Dinner was brisket as the main course (of course), colcannon (Irish, it was St. Patrick’s day after all- made of mashed potatoes, cabbage and leeks), kasha varnakas, green beans, salad, a barley lentil stew (vegetarian option), challah,  dessert.  We also had wine with the meal.

And on top of this– we had a concert by the Balkanos.  Check out the video.

We lucked into this group.  They are out of Chicago,  the singer is the daughter of a member of our congregation, and they were on the way to a “gig” in the Detroit area.  Hope you caught them in Detroit, if you were able to.

I’m very pleased to say we made around $1400.  3% of the “ticket” sales for the dinner is going to Mazon.  The rest is designated as our commitment to the YES Fund.

I’m attaching our brisket booklet. Great recipes in here, but note we also raised much of our money by selling ads in the booklet.

Great fundraising and congregational event.

Sharing the Best

Welcome to WRJ Central District’s Blog– Sharing the Best
Use this blog to notify Central District members of upcoming programs and successful events.
This is a moderated blog.

The world of Social Media– of easily spreading the word, is growing. So WRJ Central is adapting and giving you more opportunities.

Visit us on Facebook also to see what is “trending” and add your comments and information.

Have Questions? Join us on Yammer. WRJ Central District has a its own page where we can share information–
Not a member of Yammer yet- here are directions to sign up.

And don’t forget to send news and articles into Isha L’Isha.

Feb 20 and Feb 21, 2015

TBE Sisterhood invites our sister-Sisterhoods to come to both TBE’s Sisterhood Shabbat on Feb 20th and our Workshop held at TBE on Saturday, Feb 21, from 9:30 – 2:00.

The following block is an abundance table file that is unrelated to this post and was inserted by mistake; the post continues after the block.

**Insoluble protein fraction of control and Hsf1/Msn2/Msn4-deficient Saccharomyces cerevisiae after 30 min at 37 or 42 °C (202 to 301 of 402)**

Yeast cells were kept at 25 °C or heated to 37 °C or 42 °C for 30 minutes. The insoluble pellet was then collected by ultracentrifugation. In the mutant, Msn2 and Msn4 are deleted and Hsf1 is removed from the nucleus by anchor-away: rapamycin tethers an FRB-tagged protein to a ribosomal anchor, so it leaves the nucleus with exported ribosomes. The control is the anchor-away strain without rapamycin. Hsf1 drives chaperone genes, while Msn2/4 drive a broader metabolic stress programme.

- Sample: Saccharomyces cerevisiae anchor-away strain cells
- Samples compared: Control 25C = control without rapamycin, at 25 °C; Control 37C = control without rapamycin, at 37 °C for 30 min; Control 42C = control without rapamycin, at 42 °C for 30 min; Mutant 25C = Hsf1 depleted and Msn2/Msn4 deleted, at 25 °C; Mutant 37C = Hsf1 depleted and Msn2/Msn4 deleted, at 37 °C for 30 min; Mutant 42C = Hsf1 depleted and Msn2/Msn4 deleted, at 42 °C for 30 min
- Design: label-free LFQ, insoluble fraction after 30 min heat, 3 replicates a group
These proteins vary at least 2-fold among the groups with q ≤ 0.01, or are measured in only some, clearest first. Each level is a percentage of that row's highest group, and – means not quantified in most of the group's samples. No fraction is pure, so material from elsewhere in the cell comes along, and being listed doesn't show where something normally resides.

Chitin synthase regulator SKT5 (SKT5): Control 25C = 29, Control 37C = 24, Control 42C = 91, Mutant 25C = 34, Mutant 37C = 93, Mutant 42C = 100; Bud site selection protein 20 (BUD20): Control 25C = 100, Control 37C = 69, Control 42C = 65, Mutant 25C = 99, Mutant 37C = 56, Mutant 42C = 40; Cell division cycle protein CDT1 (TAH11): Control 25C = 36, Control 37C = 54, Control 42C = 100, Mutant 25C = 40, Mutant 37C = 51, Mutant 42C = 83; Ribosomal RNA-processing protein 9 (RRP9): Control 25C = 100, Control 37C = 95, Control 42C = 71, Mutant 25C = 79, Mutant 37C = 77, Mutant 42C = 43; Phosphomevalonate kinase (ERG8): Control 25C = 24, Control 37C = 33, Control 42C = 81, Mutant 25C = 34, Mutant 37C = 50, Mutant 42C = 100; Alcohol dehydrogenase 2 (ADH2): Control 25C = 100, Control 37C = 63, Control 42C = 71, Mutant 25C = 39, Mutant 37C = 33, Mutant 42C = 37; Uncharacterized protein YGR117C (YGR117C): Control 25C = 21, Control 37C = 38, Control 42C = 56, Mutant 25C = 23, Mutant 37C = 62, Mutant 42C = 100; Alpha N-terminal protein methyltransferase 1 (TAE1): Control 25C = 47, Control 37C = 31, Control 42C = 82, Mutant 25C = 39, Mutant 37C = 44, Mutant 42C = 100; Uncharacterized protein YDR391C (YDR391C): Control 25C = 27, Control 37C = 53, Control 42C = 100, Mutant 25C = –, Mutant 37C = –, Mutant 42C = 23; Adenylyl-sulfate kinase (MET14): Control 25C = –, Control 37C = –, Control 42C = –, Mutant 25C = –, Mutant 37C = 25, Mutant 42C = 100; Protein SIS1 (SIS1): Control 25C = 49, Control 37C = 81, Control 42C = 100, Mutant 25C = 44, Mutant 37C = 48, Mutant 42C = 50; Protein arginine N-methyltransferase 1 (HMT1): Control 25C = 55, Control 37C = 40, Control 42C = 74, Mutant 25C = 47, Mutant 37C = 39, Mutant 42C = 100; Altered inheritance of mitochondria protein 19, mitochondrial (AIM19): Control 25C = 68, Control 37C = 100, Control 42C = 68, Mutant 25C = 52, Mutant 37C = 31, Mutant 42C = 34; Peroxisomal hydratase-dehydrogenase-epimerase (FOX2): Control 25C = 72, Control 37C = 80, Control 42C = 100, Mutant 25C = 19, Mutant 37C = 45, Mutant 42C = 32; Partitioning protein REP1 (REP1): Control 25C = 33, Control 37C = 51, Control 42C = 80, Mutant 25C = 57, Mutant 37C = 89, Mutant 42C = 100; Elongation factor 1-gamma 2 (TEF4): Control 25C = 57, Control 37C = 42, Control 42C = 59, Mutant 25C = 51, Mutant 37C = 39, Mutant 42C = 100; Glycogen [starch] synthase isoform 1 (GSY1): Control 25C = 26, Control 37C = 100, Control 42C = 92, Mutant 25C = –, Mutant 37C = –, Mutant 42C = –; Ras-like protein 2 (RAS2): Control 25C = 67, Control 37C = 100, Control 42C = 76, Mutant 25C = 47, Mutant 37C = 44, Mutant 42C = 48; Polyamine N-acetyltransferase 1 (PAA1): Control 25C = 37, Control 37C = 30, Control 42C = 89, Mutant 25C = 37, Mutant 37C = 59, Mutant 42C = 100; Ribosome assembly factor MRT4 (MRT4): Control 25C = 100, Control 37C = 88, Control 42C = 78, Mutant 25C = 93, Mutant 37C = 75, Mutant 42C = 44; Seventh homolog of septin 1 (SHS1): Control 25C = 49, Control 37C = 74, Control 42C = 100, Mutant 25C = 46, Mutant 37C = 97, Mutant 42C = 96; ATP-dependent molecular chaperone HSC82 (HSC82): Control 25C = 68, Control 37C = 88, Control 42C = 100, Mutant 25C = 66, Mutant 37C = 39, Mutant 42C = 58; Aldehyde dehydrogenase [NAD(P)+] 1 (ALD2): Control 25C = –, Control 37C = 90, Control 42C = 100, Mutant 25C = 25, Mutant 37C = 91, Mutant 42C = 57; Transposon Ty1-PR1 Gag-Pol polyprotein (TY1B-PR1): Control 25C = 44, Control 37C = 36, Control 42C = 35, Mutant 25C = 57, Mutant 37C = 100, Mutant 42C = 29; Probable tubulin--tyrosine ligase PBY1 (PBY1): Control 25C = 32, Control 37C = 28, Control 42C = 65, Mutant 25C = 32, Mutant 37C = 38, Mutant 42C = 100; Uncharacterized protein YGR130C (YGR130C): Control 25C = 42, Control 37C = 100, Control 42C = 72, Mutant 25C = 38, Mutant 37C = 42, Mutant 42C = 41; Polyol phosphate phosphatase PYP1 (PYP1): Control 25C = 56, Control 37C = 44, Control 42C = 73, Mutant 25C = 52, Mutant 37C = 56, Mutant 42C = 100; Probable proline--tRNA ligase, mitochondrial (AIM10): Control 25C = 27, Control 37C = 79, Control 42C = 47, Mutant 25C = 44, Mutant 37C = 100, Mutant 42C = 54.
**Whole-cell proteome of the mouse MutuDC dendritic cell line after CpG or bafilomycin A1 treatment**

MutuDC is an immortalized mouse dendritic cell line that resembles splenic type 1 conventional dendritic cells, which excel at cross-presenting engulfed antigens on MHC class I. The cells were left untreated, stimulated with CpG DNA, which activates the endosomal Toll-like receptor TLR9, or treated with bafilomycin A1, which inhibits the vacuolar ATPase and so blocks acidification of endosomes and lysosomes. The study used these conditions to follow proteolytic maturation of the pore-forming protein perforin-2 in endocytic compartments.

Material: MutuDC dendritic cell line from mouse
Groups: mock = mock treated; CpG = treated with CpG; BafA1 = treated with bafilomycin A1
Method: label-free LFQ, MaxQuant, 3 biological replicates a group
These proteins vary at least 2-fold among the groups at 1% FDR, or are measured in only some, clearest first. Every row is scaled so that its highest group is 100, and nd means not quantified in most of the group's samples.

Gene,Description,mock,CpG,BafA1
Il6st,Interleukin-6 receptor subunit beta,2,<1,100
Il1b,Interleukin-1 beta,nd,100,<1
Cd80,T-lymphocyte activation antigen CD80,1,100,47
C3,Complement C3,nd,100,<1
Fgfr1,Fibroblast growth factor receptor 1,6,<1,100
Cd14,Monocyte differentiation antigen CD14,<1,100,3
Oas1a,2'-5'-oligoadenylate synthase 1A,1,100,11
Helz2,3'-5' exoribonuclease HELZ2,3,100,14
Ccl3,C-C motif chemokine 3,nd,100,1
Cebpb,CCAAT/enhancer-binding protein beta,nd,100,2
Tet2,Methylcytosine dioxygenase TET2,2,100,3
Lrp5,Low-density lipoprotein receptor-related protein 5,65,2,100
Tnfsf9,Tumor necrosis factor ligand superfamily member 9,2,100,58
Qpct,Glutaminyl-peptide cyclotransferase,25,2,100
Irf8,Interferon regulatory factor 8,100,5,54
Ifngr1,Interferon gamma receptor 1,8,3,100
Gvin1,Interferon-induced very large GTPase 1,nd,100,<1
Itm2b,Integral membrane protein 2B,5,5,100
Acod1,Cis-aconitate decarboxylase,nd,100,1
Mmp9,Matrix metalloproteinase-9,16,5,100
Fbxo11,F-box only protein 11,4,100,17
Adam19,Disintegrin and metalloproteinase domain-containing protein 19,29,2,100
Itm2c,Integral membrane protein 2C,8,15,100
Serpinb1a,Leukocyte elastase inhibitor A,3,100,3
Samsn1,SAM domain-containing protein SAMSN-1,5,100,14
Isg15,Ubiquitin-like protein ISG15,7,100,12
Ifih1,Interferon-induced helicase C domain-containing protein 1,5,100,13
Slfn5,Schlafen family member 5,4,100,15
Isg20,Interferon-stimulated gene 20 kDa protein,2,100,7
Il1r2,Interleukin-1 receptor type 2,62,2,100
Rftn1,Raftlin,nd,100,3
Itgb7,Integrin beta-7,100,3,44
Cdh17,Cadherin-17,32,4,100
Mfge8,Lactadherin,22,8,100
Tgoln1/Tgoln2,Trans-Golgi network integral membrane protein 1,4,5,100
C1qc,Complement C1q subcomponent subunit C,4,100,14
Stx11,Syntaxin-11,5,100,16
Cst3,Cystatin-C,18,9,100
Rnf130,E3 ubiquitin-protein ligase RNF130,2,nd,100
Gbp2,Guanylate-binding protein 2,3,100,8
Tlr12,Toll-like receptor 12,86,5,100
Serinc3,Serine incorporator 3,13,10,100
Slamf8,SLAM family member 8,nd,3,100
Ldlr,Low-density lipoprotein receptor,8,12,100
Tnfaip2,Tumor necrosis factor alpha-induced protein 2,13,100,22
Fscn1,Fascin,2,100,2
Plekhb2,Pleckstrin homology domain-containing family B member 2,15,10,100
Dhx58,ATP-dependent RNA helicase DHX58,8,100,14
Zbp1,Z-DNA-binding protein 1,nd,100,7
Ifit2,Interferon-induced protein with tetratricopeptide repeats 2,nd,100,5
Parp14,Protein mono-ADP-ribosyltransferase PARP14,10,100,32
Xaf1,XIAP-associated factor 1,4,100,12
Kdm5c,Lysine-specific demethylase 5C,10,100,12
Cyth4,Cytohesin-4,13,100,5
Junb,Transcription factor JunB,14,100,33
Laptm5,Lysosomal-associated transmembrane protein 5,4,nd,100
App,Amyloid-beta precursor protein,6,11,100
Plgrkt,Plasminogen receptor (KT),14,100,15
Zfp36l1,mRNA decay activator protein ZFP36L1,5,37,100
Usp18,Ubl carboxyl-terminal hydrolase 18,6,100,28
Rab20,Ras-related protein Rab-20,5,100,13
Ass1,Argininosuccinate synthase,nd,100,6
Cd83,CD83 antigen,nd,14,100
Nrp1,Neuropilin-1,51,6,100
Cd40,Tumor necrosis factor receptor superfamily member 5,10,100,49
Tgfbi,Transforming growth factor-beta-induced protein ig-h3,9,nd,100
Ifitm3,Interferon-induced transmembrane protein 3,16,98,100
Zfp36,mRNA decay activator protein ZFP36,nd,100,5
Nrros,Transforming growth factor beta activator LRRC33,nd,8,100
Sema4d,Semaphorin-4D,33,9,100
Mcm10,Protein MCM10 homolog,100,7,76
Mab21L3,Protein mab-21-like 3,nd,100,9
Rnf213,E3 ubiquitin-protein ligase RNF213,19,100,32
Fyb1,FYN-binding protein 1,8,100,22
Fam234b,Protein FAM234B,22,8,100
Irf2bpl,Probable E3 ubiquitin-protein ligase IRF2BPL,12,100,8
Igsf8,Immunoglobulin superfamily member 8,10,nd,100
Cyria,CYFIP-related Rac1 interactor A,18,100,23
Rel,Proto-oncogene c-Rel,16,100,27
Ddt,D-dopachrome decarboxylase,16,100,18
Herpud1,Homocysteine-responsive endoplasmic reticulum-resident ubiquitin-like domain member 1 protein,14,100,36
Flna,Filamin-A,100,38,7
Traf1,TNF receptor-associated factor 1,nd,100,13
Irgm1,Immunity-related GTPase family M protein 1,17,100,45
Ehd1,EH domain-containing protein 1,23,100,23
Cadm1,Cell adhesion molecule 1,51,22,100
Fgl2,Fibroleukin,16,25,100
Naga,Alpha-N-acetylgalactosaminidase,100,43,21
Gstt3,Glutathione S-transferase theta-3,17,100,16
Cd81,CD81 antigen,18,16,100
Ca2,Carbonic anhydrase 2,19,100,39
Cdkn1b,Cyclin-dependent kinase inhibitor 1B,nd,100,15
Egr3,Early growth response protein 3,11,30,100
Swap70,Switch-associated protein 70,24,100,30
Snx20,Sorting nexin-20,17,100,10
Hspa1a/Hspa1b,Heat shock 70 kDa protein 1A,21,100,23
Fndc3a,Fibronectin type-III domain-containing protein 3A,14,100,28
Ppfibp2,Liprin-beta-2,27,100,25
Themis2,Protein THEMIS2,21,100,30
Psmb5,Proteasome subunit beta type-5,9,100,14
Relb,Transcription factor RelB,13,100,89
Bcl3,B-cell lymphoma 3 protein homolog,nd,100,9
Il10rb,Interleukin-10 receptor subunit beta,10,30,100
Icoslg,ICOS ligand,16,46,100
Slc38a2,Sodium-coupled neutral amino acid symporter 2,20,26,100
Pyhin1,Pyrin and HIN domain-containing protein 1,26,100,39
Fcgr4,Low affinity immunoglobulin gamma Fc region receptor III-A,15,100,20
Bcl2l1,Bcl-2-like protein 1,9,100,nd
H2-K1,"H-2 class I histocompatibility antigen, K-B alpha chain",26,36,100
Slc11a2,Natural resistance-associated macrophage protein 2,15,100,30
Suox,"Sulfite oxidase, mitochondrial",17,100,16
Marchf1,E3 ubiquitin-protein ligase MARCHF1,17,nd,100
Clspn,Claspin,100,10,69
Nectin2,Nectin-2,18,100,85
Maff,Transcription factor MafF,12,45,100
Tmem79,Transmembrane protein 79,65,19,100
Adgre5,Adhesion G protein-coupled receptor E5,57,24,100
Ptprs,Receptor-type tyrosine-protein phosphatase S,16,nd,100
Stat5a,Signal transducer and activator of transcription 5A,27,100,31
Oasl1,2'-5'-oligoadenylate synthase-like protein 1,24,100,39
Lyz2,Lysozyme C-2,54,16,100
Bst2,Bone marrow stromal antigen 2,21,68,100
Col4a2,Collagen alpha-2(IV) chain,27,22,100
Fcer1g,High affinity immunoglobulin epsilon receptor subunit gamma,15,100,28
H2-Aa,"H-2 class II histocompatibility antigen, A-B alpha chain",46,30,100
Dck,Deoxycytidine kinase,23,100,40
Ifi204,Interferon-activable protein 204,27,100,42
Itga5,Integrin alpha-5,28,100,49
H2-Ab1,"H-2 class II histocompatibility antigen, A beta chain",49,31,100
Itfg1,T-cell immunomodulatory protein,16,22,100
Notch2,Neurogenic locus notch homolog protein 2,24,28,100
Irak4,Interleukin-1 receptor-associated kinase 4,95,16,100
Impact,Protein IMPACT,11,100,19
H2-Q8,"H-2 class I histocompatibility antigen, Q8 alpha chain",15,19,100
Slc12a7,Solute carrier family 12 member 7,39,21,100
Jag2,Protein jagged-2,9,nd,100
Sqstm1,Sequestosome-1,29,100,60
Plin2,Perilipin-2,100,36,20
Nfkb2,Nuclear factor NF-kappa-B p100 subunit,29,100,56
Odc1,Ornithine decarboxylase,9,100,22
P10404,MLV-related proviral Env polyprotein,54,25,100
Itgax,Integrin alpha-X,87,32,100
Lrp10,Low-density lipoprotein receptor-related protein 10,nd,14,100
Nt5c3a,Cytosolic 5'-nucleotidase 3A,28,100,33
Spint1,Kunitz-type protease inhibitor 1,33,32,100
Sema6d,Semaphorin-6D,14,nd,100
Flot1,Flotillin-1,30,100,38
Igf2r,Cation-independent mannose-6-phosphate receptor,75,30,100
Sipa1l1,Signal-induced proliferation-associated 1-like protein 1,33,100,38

Sharon K. Benoff is currently WRJ Vice President of Development & Special Projects, has been on the WRJ Board of Directors since 2003, with prior roles as WRJ Vice President of Programming and Advocacy and WRJ Vice President of Service to Sisterhoods. In 2012-2013, Sharon served as the WRJ Centennial Fundraising Chair, responsible for raising millions of dollars to secure WRJ’s future. She is also working with women groups in South America helping them organize and join the WRJ organization. At home, she has been an active member of Women of Shir Ami in Newtown, PA.

Sharon is a dynamic, engaging speaker with a wealth of experience. She will be giving the D’vah Torah on Friday night and lead a workshop for us on Saturday, 9:30am – 2:00pm. Cost of the workshop is $10 to cover lunch.

Other Sisterhoods are invited. Saturday’s programs will focus on Advocacy/Social Justice—how to organize, what WRJ has already done and “Cultivating Leadership/Sharing Ideas.” Our members are very interested in talking to others in similar offices to learn and compare what others have done. If you are interested in coming to our workshop and working with Sharon, contact Hillary Handwerger, 734-668-6585,

Temple Beth Emeth is at 2309 Packard St, Ann Arbor, MI 48104